To help you out, here’s a step by step guide on how to roll a joint. Take notes and remember to be patient. We’ve included a link from our friends over at Leafly, who have laid it out for you in a short video:
Step 1: Gather Your Materials
You will need the following items before getting started:
- Your dried cannabis flower of choice
- Rolling papers
- Filters or paper to make a filter
- A grinder (or equivalent)
Step 2: Grind Your Cannabis
Break down your dried flower into fine pieces using a grinder. If you don’t have a grinder available, small scissors will be your next best option. If you can, try to avoid using your fingers to break down your cannabis as they will get sticky, making it harder to handle the paper.
Step 3: Fashion A Filter
Create a filter using filter paper. Thin cardboard or a strip of a business card should work just fine too. You can roll the whole paper into a neat spiral or start with a couple accordion folds, spiraling around the folds afterwards. A filter isn’t absolutely necessary, but it will elevate your joint to the next level. It also makes rolling a touch simpler and keeps the cannabis more secure in your joint.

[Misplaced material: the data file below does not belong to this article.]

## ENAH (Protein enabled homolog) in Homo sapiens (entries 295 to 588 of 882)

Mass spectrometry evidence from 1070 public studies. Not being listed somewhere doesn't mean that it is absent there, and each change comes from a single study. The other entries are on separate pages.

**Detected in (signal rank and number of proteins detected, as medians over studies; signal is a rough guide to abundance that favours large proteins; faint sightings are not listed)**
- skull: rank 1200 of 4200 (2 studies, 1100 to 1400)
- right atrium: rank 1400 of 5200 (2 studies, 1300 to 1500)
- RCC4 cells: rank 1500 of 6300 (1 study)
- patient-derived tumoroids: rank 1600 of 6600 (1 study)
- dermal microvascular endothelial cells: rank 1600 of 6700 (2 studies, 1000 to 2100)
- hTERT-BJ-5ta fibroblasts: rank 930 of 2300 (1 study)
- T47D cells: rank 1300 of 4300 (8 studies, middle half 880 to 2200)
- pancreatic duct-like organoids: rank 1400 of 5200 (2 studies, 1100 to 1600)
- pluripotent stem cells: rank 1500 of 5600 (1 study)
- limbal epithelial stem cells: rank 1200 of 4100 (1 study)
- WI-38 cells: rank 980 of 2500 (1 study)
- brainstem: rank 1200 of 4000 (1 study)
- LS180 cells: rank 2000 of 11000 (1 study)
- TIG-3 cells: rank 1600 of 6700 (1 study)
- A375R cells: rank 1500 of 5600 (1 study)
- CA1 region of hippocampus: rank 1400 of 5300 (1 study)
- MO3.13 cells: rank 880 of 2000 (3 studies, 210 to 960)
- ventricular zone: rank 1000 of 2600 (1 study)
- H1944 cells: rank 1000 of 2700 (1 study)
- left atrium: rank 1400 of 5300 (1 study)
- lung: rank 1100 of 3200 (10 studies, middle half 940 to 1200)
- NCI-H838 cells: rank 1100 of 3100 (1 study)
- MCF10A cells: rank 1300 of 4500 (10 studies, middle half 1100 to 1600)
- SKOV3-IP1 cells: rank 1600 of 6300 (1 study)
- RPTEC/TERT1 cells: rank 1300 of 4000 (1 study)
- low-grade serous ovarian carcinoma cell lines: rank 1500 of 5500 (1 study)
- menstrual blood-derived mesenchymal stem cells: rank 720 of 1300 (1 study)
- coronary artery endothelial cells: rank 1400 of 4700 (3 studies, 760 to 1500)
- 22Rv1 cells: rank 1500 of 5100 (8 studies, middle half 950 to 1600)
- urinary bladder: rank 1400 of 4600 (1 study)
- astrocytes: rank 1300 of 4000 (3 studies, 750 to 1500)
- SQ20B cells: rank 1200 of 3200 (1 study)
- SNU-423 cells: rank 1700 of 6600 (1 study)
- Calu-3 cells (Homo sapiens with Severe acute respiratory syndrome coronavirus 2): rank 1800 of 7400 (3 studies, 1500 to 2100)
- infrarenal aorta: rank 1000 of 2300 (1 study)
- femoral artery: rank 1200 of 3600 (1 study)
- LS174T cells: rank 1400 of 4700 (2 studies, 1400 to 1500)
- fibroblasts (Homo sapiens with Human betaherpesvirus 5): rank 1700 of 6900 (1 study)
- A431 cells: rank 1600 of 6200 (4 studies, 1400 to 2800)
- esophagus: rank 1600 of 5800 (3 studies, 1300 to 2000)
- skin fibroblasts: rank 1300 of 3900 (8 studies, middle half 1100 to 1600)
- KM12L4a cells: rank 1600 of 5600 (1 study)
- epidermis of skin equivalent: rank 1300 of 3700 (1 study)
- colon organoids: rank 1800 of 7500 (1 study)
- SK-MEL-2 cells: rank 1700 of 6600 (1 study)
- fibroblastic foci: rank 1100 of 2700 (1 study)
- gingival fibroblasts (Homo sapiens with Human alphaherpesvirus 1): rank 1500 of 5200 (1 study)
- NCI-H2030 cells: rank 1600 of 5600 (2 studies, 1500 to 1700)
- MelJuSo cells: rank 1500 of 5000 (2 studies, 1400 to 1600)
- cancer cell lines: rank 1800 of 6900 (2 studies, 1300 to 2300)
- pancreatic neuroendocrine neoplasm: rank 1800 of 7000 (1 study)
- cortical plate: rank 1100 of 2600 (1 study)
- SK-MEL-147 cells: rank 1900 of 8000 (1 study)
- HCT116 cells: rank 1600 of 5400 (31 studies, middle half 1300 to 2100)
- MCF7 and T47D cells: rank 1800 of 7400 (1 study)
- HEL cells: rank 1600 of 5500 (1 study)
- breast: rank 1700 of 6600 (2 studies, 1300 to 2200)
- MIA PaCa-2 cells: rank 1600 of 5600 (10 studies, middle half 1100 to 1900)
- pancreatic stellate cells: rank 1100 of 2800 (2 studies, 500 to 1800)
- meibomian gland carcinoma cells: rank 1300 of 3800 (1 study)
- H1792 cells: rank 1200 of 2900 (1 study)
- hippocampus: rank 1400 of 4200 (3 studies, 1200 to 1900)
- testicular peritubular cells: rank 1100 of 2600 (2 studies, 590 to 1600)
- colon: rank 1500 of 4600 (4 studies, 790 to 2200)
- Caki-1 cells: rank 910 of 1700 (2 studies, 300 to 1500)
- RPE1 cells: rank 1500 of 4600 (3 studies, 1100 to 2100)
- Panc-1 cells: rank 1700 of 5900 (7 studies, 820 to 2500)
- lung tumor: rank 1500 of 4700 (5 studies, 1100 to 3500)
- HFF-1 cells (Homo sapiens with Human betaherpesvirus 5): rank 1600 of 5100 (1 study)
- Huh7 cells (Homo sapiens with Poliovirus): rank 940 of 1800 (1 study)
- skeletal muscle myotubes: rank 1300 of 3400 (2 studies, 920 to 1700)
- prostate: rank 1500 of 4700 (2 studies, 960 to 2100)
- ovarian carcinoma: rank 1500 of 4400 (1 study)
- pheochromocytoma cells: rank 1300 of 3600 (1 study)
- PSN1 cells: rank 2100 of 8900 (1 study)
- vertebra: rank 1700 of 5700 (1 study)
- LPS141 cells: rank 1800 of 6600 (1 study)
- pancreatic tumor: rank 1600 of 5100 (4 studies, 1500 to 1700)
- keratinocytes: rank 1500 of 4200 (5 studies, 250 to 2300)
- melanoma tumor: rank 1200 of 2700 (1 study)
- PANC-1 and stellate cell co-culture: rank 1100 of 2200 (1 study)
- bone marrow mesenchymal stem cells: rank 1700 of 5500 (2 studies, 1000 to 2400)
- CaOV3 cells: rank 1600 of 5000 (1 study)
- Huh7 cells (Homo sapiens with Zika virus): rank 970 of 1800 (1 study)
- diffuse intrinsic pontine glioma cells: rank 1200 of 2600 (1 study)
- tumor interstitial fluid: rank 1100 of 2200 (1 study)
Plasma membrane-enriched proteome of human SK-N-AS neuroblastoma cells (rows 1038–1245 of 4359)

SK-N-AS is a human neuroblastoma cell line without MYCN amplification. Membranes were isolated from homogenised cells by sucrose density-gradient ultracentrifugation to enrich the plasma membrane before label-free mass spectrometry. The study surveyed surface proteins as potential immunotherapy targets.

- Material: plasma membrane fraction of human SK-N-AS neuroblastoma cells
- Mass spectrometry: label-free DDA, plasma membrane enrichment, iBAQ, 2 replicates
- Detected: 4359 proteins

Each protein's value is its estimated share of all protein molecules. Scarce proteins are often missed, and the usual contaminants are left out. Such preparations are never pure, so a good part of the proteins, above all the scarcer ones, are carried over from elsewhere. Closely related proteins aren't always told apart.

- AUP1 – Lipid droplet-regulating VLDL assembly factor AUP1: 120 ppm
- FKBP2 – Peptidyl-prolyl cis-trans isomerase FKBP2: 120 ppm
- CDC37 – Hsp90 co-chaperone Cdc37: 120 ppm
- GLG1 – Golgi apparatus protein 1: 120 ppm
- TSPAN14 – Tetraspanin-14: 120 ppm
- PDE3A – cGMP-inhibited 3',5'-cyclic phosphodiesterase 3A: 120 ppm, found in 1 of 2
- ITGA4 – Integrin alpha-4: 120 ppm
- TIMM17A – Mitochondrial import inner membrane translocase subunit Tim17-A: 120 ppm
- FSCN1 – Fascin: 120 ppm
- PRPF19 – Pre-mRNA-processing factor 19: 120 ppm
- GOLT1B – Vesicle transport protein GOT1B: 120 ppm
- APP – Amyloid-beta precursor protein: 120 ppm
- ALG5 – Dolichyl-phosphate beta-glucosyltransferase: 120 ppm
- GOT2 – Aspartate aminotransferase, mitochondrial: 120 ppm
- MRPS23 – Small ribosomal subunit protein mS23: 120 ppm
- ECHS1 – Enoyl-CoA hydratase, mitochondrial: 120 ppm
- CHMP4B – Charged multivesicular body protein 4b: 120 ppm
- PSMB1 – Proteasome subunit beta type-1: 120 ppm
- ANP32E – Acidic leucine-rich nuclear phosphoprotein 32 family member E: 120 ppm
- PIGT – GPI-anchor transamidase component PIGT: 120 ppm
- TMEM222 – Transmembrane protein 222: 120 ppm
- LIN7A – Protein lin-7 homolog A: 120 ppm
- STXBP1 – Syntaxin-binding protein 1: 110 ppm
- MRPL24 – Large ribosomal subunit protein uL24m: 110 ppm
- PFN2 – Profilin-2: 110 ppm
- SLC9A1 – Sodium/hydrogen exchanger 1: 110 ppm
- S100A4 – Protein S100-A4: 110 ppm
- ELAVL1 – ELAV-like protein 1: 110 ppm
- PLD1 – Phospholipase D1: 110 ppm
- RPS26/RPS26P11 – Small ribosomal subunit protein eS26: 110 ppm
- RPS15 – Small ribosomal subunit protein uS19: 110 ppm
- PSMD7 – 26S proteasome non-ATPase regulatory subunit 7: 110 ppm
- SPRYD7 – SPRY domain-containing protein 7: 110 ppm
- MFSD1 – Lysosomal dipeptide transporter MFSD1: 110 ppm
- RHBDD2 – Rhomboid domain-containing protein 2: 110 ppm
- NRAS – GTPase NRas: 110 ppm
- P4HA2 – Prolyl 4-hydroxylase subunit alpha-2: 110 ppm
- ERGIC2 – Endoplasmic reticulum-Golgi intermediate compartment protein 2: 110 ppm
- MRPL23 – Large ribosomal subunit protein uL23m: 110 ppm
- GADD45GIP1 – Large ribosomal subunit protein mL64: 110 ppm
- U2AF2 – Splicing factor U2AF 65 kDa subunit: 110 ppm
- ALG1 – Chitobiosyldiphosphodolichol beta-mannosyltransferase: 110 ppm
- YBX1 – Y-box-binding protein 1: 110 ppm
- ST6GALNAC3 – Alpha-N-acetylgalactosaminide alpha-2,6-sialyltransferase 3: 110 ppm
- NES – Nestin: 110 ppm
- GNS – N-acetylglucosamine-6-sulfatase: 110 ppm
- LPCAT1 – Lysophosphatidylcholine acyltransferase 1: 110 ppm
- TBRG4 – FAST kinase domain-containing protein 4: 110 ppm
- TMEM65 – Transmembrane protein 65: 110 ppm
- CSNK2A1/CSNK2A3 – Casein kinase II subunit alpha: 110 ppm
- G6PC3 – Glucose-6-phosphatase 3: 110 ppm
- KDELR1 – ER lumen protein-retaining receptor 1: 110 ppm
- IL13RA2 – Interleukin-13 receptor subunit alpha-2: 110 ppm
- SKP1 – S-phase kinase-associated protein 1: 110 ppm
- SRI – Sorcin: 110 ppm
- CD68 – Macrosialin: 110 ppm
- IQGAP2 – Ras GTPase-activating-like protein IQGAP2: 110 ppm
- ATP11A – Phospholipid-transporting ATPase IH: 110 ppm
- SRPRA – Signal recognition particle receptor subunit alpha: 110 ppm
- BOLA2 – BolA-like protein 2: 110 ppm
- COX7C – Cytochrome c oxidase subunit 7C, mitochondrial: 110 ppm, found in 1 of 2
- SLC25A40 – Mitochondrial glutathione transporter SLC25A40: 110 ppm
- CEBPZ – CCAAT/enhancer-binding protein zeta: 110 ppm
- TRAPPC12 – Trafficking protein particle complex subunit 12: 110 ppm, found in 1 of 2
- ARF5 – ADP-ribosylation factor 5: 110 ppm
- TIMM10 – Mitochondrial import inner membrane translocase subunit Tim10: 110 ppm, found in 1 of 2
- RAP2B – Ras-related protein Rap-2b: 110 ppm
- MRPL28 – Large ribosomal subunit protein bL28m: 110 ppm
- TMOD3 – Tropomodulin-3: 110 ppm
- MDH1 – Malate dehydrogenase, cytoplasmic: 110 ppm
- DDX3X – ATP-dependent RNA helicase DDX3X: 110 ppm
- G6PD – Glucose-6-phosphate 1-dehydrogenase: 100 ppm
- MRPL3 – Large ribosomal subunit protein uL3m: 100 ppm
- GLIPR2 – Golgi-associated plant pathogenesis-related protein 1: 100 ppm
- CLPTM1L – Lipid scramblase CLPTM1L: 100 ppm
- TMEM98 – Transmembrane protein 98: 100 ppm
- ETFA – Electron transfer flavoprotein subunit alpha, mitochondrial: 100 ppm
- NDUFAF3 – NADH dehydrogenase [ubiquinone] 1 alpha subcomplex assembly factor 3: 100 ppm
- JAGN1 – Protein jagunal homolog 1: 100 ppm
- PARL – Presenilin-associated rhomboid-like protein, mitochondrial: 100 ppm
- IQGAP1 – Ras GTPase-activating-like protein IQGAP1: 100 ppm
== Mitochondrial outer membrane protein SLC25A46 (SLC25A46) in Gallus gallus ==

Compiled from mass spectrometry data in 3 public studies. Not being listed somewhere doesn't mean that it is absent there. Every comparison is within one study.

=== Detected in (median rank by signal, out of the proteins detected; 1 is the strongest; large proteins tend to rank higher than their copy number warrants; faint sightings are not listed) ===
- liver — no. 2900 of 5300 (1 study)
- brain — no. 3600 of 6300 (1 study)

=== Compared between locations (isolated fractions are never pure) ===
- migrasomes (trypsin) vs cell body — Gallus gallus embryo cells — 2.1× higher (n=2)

Step 4: Fill The Joint
Hold your paper with the strip of glue away from you, and the glue facing up. Place your filter to one end of the paper and fill the rest of the space with your ground flower (half a gram should do if you’re using 1 1/4 sized paper). Now you will begin to shape your joint, holding it with your thumbs in front and your first two fingers on each hand supporting the back.
Step 5: Shape The Joint
Pinch the paper between your fingers and roll it back and forth slowly, packing and shaping it into a slight cone.
Step 6: Roll The Joint
Once you have the cannabis formed into its desired shape, tuck and roll the unglued side of the paper (the one closer to you) over the filter and then over the cannabis. You can secure the first part of the tuck near the filter with a bit of moisture. Moisten the rest of the glue and continue tucking and rolling the unglued side over the cannabis, working your way to the end. Try to avoid creating a barrel shape by tucking it all at once, instead aim to create a cone. As you may have guessed, this is the hardest part of the process and therefore requires the most patience. We recommend you refer to the linked video if you can.
Step 7: Finalize Your Masterpiece
Using the backside of a pen or a similar shaped object, gently pack the cannabis through the open end of your joint. Finish up by giving the remaining paper on the end a twist, sealing your cone of delight.